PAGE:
McGlincy Presents Hurricane Michael Impacts on Rare Species at Georgia Chapter of The Wildlife Society
Joe McGlincy, Principal Biologist with Wiregrass Ecological Associates (WEA), presented at the recent meeting of the Georgia Chapter of The Wildlife Society (TWS) on the impacts of Hurricane Michael on rare species that inhabit southwest Georgia and the Florida Panhandle areas impacted by the storm. The species most affected by Michael was the Red-Cockaded Woodpecker (RCW), an endangered species that makes its home in mature pine forests. Several populations of this great species were in the path of Michael and their pine tree homes were heavily impacted. The rapid response by crews in the Apalachicola National Forest, Georgia Department of Natural Resources, and The Jones Center at Ichauway replaced many of these cavities to prevent further loss of individuals. Following the destruction, all indications are that birds within these populations came through this catastrophic event in pretty good shape and had a successful nesting season this previous Spring. Other species impacted by the disaster include the Reticulated Flatwoods Salamander (RFS) and Gopher Tortoise, which typically reside in components of the same pine woodland homes as the RCW. While it is too early to tell what the long-term impacts will be for these species, we don’t expect any adverse impacts to gopher tortoises. However, several RFS breeding ponds were inundated with saltwater from the storm surge, which may have impacted the salamander breeding season. Mr. McGlincy is a long-time member, a TWS Certified Wildlife Biologist, and has served on numerous TWS committees, most recently the Editorial Advisory Board for the Wildlife Professional, a bi-monthly publication of TWS.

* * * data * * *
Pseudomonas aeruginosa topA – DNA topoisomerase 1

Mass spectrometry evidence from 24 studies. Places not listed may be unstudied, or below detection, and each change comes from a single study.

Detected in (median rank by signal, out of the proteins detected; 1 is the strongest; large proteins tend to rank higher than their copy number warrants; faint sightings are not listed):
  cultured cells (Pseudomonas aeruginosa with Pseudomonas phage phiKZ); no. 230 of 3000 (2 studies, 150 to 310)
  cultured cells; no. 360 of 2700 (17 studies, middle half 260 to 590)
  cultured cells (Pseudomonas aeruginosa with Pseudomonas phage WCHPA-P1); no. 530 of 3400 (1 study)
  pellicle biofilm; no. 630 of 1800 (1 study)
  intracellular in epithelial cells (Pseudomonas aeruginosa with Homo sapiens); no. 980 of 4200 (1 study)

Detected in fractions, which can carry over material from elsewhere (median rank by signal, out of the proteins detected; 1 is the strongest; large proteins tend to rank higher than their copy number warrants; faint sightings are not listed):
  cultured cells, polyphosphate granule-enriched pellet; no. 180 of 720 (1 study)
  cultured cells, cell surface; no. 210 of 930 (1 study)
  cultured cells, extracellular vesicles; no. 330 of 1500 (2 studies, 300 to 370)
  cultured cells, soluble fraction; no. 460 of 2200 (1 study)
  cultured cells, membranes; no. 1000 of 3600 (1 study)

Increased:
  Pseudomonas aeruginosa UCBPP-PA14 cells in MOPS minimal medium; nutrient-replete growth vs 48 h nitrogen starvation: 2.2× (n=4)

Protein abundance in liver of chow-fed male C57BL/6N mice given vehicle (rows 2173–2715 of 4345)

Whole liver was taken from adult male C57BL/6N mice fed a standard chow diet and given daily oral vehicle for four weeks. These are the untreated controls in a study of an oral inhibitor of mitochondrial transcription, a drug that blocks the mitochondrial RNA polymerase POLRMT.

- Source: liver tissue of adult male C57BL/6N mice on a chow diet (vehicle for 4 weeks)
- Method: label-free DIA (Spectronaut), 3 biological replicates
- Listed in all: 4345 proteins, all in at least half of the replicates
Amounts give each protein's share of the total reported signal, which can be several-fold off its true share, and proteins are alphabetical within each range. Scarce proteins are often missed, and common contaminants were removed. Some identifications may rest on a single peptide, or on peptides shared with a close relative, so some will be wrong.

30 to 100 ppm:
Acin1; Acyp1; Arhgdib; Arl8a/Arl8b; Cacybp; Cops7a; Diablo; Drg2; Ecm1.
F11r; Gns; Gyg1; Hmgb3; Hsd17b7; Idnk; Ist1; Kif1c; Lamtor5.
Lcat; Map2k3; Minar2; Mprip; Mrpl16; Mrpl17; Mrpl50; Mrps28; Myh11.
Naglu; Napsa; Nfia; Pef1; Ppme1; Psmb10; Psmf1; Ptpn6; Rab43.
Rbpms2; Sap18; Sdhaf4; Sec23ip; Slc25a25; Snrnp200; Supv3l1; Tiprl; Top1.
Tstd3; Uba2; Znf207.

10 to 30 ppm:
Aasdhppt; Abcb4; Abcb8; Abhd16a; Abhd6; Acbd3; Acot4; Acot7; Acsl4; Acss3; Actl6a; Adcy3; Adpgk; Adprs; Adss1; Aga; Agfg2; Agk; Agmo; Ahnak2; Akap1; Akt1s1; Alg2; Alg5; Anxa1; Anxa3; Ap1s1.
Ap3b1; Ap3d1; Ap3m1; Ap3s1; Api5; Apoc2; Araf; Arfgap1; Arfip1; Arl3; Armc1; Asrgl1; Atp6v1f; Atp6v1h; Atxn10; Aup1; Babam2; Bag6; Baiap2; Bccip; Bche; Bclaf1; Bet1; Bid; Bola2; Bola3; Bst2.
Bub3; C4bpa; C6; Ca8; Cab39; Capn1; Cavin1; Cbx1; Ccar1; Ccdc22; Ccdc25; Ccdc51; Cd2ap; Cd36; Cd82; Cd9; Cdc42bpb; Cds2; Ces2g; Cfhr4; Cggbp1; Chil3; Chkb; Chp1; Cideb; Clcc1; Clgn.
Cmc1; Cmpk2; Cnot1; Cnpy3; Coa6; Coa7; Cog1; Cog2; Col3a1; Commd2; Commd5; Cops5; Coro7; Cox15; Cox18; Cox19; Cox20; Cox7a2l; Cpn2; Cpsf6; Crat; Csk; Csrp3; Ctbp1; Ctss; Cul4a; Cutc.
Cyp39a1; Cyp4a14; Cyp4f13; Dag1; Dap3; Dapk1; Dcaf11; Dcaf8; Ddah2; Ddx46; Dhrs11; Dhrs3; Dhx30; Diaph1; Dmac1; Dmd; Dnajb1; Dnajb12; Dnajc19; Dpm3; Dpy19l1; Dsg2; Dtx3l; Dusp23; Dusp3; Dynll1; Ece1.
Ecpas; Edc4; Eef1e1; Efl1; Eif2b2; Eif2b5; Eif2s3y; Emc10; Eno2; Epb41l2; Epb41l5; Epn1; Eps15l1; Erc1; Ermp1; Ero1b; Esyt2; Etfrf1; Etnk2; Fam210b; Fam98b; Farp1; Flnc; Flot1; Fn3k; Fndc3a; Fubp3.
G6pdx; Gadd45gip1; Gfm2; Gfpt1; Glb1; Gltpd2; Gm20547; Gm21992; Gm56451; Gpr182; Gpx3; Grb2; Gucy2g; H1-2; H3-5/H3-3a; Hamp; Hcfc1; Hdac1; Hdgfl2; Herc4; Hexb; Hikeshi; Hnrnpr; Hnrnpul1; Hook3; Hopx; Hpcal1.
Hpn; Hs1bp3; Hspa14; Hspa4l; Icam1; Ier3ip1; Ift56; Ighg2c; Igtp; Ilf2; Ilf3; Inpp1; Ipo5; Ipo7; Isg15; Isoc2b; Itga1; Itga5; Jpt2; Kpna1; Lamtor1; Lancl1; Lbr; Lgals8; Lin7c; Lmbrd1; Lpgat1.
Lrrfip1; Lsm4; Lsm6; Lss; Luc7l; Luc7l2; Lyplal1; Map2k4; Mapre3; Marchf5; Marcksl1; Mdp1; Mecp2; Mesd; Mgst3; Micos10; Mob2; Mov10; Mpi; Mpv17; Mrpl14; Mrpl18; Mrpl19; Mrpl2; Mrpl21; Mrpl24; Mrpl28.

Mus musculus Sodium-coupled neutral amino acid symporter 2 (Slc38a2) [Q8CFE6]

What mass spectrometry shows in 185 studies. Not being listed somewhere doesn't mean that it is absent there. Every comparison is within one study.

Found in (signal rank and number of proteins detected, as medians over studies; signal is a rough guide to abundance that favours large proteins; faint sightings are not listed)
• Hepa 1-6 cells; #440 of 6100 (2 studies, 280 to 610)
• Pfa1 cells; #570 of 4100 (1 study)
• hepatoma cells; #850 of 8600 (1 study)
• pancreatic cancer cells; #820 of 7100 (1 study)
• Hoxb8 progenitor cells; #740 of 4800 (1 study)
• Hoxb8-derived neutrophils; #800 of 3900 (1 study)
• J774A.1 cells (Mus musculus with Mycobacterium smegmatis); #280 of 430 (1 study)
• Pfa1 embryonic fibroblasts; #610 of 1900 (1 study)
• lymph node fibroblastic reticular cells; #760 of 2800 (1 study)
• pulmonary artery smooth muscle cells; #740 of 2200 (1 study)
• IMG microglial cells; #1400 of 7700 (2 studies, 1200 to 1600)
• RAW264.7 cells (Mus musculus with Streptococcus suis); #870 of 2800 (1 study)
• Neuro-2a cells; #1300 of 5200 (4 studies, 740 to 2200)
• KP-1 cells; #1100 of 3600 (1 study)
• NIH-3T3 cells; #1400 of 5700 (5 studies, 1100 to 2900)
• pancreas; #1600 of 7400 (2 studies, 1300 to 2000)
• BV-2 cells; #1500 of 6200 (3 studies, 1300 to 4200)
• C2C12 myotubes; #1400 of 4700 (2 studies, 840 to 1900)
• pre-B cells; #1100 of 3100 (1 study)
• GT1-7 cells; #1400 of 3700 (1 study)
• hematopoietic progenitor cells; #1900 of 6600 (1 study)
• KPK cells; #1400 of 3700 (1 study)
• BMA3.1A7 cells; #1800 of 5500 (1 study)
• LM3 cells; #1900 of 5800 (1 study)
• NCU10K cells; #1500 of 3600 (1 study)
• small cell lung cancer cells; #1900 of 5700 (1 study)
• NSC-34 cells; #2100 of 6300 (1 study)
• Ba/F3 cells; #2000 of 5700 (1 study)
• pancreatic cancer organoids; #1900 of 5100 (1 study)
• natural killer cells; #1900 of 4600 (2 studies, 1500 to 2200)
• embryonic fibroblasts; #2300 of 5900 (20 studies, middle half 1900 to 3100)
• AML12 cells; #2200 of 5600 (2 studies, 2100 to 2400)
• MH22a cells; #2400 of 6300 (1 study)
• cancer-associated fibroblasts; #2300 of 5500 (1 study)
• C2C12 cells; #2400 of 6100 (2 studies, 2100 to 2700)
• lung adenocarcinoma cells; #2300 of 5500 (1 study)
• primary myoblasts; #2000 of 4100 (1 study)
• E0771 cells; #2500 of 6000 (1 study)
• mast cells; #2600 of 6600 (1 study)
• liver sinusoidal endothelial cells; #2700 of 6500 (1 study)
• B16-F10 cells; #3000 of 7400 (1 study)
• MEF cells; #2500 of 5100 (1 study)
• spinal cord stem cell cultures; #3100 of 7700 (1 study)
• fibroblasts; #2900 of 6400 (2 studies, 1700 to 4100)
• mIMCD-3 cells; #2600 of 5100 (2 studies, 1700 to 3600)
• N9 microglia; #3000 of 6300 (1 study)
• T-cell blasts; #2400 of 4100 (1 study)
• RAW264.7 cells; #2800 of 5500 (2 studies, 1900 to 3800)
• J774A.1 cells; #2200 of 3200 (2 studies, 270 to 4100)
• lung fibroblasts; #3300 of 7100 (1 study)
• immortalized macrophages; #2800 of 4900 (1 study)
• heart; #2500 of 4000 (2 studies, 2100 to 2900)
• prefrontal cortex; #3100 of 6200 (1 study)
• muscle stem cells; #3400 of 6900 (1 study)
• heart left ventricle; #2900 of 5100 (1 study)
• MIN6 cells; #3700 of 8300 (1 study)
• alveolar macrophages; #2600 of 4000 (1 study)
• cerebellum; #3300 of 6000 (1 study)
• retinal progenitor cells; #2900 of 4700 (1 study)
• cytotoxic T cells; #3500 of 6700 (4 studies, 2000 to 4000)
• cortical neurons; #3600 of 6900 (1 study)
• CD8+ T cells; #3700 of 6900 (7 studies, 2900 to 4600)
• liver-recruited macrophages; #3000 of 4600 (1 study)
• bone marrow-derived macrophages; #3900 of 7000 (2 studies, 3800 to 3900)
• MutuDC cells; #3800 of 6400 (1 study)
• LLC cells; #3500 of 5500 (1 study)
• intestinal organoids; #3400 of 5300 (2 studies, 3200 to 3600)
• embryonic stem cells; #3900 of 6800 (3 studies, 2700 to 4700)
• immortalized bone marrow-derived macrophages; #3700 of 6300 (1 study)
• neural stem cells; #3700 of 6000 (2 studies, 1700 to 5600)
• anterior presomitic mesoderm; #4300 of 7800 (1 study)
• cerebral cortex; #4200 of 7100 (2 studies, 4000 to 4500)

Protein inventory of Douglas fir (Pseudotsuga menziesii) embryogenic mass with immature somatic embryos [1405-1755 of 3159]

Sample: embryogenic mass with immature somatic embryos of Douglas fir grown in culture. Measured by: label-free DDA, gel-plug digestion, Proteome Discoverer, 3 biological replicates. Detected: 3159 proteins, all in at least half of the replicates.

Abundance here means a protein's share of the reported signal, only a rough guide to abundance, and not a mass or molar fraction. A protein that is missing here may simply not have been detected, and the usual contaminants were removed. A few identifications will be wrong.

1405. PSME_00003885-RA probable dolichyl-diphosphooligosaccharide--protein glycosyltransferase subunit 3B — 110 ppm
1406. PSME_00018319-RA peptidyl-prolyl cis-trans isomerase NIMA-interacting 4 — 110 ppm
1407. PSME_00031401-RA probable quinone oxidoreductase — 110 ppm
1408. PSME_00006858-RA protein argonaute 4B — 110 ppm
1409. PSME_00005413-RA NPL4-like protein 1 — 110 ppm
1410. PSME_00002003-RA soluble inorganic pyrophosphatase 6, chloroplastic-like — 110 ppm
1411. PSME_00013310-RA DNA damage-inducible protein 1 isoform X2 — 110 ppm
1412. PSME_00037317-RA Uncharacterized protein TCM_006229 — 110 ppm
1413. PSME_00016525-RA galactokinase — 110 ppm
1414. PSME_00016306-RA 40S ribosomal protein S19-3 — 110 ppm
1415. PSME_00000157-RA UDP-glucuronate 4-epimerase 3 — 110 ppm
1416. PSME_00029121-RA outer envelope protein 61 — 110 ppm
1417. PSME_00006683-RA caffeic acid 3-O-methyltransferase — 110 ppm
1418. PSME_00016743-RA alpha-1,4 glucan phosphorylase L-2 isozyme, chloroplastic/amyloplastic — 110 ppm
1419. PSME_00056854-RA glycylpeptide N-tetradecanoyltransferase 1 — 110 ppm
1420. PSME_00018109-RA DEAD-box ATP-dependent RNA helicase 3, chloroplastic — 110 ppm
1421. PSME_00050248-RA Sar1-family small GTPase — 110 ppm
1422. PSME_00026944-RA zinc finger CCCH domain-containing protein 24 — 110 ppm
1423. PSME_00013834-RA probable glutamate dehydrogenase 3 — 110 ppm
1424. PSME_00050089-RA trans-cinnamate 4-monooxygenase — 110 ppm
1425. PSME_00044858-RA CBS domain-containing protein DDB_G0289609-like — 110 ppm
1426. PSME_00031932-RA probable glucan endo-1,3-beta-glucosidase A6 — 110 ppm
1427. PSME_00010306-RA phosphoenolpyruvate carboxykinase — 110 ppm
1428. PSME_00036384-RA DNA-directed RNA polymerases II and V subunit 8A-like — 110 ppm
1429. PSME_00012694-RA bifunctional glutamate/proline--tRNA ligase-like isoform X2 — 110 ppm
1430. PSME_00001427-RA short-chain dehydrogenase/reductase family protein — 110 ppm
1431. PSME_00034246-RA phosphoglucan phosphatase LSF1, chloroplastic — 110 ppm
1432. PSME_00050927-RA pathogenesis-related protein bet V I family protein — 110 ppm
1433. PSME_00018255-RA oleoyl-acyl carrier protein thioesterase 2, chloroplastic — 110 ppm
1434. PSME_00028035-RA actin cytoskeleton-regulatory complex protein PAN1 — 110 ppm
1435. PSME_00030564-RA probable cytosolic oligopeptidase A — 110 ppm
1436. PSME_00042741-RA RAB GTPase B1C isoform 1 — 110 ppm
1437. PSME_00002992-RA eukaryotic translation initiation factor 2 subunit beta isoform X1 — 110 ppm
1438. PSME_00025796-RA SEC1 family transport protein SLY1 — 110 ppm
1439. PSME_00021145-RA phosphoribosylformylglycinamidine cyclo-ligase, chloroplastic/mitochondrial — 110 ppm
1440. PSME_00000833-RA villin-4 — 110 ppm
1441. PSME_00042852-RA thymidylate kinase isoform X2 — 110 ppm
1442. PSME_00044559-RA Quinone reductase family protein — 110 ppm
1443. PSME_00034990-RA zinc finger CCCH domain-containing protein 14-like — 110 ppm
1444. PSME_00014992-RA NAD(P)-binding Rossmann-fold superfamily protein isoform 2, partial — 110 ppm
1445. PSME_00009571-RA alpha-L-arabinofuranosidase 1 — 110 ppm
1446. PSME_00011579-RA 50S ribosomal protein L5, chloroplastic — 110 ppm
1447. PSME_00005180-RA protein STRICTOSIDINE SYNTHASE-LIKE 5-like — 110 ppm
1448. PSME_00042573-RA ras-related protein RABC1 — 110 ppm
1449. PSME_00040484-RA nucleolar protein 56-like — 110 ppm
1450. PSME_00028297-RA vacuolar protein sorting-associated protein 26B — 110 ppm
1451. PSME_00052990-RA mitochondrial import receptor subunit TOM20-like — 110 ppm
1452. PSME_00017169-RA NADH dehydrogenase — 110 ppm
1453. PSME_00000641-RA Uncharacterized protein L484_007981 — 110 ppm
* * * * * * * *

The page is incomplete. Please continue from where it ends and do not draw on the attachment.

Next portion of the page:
TWS (www.wildlife.org) is the national professional organization of wildlife biologists. The Wildlife Society is a strong and effective voice in representing wildlife conservation and management and ensuring sustainable wildlife populations in healthy ecosystems. Founded in 1937, the mission of TWS is to inspire, empower, and enable wildlife professionals to sustain wildlife populations and habitats through science-based management and conservation.